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“I have a dream”

2013 August 27
by Gordon Reid

Tomorrow at 3 p.m. I will press the button that will cause our computer to start our bells ringing out the seven-bell peal. This is in response to the request from President Obama that church bells should be rung to commemorate the 50th anniversary of the Martin Luther King, Jr. “I have a dream” speech.

This peal of the bells is usually rung for joyful occasions such as the emergence of a newly married bride from the church into the garden. And tomorrow the bells will be ringing in joy that much of Martin’s dream has come to pass. Much of   the hateful deliberate separation of black and white people has been ended. Much of the  second-class treatment of African-Americans has been stopped. The law prohibits any discrimination based on race or color. And Martin would be overjoyed to see such progress.

But bells have been used to proclaim danger as well as joy. They were to have been the signal in Britain that Hitler’s Nazi troops had invaded. And tomorrow’s bells should have some of that element in them too, because Martin’s dream has not yet been fully realized. We are still surrounded by Fascists who believe that one race is superior to another, that one class is superior to another.

Martin’s dream will not be fully realized until every child and adult has access to the  full medical services of this rich country; till every child has access to primary, secondary and tertiary education in accordance with his or her merits or race, with no question of any payment being required. Do we ask  our young soldiers to pay for the “privilege” of going abroad and killing the enemies of freedom? Of course not: we pay them handsomely. So why should we ask our young scholars, whose learning will defend us against bigotry and will promote health, respect for the law, scientific discoveries that will benefit us all, why should we ask them to pay for their training? We should pay them as handsomely as our soldiers, to kill and destroy the enemies of ignorance and intolerance.

So the bells will ring with joy that much has been done and is being done, but in warning that much more is needed before this nation is truly “a City set on a hill”, a light to the nations, before every single American can say with Martin “Free at last! Thank God Almighty, we are free at last!

2 Responses leave one →
  1. Jeff Ezell permalink
    August 28, 2013

    I very much agree with these sentiments overall. However, I would have to disagree that our ordinary soldiers, sailors, and airmen are handsomely remunerated for their service. This may be true for members of the officer corps at field grade and higher; for the enlisted and NCOs it certainly isn’t the case, and perhaps not even for junior officers — all those most likely to be on the front lines of combat in America’s foreign military adventures. Moreover, the United States no longer supply the same level of generous educational benefits to returning military as was the case under the original GI Bill, nor an adequate level of medical and rehabilitative care amd financial support for the war-wounded and their families. Actually, the treatment of American servicemen and women by the political leadership in this country is a disgrace.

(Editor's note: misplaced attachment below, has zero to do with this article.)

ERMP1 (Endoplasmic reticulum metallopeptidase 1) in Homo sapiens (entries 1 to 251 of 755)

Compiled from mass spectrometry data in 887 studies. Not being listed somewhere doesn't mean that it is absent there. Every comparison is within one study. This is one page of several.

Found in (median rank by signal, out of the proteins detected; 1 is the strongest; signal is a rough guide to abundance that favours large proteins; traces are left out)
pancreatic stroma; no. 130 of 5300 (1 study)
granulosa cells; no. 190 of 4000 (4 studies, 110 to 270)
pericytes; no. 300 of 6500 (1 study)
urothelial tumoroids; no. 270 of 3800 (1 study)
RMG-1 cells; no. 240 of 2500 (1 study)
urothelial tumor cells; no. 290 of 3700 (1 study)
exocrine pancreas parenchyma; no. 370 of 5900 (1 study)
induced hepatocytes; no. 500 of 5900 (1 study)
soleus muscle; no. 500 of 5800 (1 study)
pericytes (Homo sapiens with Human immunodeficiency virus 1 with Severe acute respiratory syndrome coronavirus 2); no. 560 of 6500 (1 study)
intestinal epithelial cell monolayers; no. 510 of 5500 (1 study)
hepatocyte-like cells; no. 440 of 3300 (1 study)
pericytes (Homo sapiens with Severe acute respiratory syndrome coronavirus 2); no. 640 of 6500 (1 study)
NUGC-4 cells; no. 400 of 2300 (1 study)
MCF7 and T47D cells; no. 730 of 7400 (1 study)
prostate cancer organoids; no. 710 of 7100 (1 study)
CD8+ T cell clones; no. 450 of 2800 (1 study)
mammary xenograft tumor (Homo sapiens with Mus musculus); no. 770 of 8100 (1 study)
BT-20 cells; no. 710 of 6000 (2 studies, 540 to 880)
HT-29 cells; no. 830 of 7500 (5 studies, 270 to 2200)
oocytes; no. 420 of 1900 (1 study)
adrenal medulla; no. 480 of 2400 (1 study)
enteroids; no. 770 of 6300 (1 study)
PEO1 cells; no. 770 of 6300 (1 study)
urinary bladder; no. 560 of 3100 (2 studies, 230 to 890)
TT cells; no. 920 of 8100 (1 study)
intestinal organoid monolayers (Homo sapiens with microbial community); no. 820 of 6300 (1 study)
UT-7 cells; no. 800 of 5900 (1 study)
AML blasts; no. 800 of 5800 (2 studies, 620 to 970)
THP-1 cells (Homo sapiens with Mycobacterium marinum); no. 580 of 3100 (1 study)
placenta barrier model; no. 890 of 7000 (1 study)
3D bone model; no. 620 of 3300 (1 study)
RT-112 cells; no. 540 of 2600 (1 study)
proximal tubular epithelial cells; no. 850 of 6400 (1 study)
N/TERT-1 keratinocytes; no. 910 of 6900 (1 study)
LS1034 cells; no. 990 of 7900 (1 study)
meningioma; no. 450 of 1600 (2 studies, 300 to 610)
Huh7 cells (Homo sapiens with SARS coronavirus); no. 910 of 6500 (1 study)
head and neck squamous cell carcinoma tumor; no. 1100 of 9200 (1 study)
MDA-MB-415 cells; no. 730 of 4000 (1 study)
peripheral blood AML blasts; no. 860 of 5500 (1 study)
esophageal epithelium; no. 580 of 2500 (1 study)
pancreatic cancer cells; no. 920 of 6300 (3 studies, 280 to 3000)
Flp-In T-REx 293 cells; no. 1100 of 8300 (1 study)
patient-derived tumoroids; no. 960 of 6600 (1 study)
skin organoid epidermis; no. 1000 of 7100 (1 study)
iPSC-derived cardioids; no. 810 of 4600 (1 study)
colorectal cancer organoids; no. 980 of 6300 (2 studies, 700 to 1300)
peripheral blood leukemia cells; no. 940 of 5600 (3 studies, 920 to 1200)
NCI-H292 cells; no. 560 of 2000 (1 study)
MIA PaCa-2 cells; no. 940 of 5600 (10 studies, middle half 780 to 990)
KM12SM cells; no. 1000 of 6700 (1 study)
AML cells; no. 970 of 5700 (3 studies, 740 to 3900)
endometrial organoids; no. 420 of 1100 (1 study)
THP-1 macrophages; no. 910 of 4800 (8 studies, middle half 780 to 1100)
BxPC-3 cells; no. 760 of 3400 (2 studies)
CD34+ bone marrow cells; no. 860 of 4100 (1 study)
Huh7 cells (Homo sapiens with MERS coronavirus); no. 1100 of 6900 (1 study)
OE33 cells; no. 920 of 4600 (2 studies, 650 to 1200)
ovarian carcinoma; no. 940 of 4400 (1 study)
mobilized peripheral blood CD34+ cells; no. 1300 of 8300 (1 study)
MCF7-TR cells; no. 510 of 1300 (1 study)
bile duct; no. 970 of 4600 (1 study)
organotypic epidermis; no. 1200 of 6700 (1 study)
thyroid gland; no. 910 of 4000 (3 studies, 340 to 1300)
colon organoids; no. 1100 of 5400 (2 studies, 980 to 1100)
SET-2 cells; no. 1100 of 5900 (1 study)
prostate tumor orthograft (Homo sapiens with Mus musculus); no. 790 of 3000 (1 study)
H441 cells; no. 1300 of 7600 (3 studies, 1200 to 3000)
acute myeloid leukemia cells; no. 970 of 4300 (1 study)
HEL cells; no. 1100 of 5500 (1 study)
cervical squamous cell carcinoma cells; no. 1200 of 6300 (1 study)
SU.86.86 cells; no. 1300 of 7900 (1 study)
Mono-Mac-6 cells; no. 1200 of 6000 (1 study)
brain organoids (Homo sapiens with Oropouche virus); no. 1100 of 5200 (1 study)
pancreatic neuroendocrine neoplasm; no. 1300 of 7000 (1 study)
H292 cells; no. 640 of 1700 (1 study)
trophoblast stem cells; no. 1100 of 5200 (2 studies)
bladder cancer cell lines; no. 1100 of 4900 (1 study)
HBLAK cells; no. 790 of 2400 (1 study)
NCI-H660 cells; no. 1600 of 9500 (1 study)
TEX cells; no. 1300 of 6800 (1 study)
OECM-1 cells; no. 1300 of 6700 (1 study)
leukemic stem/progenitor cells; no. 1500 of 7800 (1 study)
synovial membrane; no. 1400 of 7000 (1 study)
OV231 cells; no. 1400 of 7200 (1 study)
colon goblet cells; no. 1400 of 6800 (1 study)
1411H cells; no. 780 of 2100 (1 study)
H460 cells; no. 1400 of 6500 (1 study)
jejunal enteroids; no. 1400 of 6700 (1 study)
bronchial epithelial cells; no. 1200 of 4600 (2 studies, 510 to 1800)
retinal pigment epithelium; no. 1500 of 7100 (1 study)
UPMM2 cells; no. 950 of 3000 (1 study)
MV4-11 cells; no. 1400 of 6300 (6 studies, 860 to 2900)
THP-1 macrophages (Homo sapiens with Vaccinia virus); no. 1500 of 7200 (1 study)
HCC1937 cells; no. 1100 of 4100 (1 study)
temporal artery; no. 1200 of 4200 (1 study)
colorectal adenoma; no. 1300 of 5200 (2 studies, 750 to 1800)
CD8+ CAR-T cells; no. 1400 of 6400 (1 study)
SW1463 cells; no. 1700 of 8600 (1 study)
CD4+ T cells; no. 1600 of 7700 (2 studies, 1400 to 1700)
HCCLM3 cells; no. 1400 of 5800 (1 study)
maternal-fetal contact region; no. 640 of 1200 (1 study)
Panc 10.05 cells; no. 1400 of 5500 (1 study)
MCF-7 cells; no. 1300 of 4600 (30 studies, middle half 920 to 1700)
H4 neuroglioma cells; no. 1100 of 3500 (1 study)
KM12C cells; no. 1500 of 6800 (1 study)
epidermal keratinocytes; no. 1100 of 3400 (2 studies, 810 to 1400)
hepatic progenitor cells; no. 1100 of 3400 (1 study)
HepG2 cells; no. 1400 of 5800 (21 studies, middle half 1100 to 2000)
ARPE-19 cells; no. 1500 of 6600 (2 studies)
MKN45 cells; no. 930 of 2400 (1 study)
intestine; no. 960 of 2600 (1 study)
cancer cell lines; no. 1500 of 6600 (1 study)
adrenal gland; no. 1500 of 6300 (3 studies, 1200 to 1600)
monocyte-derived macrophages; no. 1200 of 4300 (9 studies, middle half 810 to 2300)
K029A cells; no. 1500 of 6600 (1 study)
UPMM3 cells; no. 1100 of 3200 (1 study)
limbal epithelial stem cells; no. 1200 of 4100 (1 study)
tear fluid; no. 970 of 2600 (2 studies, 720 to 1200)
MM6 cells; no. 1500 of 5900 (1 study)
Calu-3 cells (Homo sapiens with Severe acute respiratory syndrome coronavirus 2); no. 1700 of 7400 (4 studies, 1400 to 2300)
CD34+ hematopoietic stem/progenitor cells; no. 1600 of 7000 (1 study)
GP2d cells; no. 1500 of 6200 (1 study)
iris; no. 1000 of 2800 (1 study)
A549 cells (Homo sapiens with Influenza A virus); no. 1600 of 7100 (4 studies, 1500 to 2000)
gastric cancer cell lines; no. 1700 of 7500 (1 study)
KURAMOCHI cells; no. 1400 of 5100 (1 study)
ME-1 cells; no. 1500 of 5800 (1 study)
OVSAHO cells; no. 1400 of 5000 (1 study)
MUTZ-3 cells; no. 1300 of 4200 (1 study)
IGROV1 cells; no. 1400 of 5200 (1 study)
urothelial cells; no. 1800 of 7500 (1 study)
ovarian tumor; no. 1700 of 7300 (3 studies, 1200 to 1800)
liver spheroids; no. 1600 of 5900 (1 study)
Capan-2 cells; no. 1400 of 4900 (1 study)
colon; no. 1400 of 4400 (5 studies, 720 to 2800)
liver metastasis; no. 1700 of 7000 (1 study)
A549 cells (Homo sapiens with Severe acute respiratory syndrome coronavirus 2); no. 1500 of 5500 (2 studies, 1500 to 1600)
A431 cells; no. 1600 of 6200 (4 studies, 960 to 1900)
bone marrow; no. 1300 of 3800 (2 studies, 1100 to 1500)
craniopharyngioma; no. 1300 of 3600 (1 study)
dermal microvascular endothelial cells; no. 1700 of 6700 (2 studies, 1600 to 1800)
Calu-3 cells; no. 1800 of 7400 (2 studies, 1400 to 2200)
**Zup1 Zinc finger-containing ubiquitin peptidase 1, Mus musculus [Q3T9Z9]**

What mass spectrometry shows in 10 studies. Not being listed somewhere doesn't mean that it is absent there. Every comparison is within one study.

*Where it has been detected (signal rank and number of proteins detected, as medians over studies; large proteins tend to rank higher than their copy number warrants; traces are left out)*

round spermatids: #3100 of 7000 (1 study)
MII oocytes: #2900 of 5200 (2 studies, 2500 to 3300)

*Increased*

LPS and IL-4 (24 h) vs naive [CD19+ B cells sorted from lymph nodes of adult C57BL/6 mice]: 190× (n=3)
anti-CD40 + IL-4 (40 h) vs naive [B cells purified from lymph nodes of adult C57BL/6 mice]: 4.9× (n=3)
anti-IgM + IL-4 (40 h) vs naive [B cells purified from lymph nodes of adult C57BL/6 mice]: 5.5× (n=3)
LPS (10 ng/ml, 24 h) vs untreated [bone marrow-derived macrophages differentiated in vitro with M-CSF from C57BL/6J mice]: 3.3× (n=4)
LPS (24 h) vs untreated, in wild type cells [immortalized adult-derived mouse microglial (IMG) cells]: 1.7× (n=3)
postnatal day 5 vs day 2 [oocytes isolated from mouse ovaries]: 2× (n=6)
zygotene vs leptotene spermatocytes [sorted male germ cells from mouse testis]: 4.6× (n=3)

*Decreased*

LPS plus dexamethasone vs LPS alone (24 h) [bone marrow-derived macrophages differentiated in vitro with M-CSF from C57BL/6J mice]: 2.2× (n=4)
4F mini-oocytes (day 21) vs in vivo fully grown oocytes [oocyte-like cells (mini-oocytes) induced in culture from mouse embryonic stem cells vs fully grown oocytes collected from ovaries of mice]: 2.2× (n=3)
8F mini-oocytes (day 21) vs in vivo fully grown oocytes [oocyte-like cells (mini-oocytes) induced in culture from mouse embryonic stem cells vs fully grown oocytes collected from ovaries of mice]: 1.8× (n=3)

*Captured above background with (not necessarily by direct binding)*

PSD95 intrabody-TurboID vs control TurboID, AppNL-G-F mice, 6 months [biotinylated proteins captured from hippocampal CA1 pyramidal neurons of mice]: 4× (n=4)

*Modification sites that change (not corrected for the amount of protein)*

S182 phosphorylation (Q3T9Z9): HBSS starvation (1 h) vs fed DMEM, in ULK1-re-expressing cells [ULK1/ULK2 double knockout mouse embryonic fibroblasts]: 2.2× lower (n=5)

2. Cornelius A. Badger, Jr. permalink
    September 10, 2013

    Today, the 10th of September 2013, is a good moment to remember Alexander Crummell, priest, alumnus of Queens College, Cambridge, and most importantly, a guide and mentor to Dr. W.E.B. Dubois, the Harvard scholar known for “The Souls of Black Folks,” among other works. Dr. Dubois has described Fr. Crummell, (a fellow African-American) as a “seer,” and a gifted priest who overcame “the temptation of despair,” which of course, characterized the world of the 1890s.

    I remembered Alexander Crummell at mass today. In prayer and fellowship, we need all the help and intercessions we can muster.

    Peace.

    Neil

    Almighty and everlasting God, we thank thee for thy servant Alexander Crummell, whom thou didst call to preach the Gospel to those who were far off and to those who were near. Raise up, we beseech thee, in this and every land evangelists and heralds of thy kingdom, that thy Church may proclaim the unsearchable riches of our Savior Jesus Christ, who liveth and reigneth with thee and the Holy Spirit, one God, now and for ever. (Episcopal Church Calendar 1994)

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